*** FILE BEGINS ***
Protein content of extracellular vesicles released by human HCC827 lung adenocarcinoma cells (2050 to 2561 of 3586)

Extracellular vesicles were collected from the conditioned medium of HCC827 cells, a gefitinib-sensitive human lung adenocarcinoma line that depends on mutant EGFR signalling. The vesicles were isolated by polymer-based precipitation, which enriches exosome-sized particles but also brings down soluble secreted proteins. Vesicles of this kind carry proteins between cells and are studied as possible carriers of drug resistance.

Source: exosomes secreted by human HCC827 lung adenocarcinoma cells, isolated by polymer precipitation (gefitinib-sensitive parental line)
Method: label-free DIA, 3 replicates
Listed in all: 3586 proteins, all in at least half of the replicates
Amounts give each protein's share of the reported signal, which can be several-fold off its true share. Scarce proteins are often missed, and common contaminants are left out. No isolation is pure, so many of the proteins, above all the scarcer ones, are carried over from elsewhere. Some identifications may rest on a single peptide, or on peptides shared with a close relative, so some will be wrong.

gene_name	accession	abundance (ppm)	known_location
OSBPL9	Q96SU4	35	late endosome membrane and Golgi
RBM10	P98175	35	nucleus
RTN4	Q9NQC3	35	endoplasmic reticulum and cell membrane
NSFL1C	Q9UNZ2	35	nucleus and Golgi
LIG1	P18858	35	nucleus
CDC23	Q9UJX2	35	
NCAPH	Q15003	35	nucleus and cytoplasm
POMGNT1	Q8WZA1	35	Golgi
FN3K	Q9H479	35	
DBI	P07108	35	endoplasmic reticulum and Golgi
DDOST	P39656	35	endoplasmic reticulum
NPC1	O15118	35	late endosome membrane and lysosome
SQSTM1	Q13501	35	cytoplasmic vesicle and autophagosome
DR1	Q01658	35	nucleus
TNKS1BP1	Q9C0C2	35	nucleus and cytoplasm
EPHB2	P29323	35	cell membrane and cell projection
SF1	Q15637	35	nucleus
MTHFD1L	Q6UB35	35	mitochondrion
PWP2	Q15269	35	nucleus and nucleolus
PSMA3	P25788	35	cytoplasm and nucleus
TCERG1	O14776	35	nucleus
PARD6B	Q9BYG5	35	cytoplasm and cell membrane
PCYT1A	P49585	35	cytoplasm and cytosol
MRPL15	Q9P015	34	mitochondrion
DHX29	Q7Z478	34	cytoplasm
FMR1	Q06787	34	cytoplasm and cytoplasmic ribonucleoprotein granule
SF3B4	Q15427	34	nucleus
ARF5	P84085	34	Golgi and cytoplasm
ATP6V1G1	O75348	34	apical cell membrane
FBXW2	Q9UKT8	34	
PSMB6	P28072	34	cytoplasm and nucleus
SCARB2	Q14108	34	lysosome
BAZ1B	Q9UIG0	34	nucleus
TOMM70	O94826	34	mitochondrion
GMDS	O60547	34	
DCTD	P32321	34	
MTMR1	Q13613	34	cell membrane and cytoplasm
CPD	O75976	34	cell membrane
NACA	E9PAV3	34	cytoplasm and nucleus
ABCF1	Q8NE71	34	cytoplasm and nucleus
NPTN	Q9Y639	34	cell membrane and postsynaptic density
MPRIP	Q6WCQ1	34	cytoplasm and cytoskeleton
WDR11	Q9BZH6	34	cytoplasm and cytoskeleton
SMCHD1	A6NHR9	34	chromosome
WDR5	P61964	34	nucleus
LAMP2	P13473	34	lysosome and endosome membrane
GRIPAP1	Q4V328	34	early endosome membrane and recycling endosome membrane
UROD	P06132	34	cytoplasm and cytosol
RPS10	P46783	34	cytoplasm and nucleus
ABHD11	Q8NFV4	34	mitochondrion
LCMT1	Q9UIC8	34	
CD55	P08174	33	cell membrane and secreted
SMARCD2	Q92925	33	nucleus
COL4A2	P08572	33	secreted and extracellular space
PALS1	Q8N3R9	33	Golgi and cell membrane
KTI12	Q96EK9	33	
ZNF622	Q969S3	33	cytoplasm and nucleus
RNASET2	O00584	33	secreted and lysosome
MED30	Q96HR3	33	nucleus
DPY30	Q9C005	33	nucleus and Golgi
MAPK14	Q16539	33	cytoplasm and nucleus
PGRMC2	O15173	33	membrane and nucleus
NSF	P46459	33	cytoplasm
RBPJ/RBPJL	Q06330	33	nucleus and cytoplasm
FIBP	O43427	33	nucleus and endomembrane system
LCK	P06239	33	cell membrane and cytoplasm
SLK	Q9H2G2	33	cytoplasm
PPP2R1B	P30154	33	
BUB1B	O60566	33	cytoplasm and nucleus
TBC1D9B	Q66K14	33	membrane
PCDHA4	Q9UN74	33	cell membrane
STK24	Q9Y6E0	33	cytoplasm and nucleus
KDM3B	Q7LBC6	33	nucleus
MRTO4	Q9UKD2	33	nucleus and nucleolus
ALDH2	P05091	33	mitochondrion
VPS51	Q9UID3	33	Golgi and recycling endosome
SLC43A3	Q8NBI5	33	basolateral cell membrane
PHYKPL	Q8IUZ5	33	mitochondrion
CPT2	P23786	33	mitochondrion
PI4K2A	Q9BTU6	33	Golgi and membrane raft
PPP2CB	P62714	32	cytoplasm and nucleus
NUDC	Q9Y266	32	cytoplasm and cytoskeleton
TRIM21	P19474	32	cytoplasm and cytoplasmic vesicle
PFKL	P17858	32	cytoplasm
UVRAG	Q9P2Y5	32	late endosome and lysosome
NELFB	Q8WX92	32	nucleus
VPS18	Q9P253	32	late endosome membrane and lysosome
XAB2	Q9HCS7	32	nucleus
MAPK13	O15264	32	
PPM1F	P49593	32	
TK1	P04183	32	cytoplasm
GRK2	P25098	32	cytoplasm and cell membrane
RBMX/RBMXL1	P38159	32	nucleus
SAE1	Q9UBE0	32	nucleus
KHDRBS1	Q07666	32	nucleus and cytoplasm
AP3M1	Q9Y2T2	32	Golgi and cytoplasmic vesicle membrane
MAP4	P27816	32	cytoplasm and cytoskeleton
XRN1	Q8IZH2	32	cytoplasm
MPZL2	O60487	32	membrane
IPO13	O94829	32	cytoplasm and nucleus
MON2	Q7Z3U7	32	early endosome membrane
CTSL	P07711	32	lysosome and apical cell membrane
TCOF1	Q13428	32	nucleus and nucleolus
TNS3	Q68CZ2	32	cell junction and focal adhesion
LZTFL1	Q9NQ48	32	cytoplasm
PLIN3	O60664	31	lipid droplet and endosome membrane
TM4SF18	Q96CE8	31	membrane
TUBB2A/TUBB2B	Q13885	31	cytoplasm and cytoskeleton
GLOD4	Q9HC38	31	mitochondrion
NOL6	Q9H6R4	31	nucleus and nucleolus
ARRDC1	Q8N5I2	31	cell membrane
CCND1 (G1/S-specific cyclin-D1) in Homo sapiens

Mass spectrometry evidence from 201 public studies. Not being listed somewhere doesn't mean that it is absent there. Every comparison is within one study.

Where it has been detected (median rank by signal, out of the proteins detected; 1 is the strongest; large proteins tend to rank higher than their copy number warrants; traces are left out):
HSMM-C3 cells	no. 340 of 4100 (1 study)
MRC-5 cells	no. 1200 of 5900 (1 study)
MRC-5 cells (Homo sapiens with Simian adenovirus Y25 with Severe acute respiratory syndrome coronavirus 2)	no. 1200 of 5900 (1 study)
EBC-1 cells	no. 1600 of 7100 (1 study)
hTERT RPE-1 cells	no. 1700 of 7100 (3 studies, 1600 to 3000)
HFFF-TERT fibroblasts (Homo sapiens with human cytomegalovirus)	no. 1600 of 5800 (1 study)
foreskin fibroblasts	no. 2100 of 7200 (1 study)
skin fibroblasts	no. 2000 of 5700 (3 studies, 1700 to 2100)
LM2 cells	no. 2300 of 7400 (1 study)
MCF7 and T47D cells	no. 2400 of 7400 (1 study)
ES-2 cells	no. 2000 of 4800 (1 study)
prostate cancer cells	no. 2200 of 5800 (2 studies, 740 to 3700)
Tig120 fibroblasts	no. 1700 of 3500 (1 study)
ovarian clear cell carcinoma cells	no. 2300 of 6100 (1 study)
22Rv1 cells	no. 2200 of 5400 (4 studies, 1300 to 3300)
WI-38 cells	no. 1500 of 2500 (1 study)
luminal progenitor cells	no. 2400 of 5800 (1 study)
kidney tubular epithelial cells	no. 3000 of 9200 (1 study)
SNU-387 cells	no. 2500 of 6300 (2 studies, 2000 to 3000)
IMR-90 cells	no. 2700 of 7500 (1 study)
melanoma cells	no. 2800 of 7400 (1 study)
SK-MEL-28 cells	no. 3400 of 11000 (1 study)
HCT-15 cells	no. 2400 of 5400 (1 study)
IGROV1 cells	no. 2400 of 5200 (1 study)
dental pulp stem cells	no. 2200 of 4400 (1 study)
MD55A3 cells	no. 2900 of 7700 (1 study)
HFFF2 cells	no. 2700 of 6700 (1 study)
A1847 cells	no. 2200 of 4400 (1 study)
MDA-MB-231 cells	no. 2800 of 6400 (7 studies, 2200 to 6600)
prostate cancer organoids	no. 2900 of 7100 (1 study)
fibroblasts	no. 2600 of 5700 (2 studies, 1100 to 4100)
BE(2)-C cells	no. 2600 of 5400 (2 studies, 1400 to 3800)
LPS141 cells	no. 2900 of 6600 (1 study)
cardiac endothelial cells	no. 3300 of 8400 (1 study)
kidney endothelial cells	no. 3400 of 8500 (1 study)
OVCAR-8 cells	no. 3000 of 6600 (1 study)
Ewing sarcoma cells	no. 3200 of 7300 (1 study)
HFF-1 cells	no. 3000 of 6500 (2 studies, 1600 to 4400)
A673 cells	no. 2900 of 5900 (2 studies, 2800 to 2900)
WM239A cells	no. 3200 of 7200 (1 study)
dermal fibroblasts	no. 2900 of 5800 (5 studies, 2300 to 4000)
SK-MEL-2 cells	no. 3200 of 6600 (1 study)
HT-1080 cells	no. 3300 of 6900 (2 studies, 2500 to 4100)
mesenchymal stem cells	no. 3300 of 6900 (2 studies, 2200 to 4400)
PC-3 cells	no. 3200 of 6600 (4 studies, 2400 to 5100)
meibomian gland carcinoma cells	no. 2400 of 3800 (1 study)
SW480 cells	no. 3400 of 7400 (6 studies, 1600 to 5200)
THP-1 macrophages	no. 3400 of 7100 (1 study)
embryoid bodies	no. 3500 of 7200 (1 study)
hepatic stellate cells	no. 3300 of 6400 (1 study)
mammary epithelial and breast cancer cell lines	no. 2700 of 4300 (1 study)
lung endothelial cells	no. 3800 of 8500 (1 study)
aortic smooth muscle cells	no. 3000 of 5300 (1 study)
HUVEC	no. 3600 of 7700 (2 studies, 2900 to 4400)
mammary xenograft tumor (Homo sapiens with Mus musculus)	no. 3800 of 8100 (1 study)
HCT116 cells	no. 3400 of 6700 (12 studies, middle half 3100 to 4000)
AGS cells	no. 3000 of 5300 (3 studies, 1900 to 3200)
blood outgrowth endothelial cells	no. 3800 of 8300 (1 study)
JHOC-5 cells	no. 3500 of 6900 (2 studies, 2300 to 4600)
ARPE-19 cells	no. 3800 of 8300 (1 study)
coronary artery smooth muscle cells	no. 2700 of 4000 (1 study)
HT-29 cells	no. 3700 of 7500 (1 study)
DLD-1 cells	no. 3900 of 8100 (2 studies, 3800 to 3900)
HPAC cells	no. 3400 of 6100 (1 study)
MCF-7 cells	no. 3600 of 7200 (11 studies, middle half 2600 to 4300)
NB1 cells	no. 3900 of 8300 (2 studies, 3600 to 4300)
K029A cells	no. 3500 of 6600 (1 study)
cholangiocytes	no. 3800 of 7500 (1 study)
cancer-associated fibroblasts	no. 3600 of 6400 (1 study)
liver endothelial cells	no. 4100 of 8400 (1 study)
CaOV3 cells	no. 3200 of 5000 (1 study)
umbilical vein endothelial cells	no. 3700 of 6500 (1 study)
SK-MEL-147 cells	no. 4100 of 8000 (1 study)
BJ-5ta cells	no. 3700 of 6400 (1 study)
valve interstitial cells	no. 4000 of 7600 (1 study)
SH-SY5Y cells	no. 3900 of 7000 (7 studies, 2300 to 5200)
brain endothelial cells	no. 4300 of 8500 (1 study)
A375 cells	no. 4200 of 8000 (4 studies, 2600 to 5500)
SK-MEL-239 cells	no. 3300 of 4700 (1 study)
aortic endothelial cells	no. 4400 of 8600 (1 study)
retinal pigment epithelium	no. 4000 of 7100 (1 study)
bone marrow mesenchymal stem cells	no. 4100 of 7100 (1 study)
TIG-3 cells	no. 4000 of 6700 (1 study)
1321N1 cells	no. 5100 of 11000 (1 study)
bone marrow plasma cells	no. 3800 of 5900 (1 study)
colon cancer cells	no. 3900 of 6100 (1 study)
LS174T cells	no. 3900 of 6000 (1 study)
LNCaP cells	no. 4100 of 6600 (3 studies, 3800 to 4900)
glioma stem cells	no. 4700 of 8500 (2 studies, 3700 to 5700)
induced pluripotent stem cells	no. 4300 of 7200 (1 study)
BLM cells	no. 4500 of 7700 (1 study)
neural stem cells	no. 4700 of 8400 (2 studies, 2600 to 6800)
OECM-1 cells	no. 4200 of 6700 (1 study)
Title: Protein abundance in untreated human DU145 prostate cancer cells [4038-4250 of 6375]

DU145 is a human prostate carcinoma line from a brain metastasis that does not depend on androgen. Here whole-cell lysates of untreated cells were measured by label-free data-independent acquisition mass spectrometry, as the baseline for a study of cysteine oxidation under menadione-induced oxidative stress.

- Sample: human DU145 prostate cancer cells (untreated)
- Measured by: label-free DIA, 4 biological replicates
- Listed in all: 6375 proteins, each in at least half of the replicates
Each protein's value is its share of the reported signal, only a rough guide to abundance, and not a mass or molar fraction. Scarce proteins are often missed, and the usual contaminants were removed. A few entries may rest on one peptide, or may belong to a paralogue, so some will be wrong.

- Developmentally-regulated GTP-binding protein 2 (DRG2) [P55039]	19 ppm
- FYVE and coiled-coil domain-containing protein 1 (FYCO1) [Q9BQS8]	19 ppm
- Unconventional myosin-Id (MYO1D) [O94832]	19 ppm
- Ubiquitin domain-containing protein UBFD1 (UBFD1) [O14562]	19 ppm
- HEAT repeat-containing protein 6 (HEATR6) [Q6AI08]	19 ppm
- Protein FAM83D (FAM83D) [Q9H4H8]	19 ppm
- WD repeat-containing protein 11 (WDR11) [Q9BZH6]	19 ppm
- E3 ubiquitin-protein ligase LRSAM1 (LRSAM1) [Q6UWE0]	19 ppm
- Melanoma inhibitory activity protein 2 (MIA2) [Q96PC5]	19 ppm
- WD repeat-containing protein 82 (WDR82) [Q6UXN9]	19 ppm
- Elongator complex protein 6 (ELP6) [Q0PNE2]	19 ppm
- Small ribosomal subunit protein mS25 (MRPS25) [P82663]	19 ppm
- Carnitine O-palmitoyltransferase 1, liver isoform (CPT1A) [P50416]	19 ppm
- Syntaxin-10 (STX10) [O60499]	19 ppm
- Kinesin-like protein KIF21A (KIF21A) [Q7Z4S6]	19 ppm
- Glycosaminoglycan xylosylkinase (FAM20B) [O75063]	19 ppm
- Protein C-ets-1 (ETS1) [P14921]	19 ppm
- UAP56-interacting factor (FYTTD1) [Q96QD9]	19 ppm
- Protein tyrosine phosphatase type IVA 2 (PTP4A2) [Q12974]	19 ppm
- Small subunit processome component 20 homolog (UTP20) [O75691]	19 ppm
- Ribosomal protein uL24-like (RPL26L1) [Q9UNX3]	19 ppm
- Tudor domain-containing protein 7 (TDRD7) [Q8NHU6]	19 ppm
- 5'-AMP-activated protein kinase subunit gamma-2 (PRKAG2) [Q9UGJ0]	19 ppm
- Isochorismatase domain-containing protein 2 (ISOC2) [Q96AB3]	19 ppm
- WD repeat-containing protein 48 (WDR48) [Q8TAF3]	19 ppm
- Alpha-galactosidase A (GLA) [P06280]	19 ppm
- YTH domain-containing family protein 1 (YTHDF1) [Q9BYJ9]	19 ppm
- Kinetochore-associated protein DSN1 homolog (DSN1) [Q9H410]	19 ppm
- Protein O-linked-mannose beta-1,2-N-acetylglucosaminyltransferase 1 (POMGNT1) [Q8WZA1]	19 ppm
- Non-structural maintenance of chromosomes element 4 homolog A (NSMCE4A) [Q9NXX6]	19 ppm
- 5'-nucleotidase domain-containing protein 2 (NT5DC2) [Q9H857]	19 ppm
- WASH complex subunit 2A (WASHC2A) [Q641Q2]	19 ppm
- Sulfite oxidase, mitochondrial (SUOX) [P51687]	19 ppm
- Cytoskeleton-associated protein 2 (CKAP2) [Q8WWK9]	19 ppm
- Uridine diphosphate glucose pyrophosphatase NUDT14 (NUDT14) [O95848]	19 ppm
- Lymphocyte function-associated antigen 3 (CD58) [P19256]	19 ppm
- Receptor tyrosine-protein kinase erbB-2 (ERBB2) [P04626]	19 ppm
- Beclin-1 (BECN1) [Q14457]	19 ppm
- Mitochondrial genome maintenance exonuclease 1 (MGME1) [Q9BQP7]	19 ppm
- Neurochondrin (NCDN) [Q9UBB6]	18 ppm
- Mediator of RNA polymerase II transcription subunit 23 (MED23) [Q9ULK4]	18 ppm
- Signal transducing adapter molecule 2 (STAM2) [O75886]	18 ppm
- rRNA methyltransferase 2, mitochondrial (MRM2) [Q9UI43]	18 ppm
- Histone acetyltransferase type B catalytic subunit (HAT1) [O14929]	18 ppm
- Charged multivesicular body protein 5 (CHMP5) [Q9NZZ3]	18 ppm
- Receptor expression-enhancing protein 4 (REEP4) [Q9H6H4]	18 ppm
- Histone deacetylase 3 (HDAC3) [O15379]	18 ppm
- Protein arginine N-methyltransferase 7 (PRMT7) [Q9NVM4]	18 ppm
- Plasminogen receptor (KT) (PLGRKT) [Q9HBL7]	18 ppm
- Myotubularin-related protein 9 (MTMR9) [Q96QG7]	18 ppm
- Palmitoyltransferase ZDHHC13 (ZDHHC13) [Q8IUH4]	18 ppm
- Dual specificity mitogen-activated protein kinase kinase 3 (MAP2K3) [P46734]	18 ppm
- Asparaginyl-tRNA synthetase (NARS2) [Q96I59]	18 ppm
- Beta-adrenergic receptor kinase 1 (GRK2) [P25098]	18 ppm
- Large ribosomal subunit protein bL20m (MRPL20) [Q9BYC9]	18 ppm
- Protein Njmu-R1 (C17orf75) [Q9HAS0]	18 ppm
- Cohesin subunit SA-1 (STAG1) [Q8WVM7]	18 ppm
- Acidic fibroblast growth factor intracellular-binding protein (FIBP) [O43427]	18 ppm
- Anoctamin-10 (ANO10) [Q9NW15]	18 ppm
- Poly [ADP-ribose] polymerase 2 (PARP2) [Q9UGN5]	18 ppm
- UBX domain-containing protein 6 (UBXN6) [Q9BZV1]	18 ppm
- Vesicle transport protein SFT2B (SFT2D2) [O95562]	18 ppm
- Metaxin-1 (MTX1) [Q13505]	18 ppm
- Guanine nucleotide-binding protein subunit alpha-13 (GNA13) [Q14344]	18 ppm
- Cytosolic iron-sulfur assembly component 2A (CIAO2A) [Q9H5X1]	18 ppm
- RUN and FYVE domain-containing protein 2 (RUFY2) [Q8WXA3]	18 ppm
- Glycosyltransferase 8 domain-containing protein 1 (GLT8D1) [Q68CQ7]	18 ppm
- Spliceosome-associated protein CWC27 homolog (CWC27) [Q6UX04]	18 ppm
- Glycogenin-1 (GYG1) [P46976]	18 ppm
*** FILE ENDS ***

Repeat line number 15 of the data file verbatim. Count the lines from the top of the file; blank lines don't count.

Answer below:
POMGNT1	Q8WZA1	35	Golgi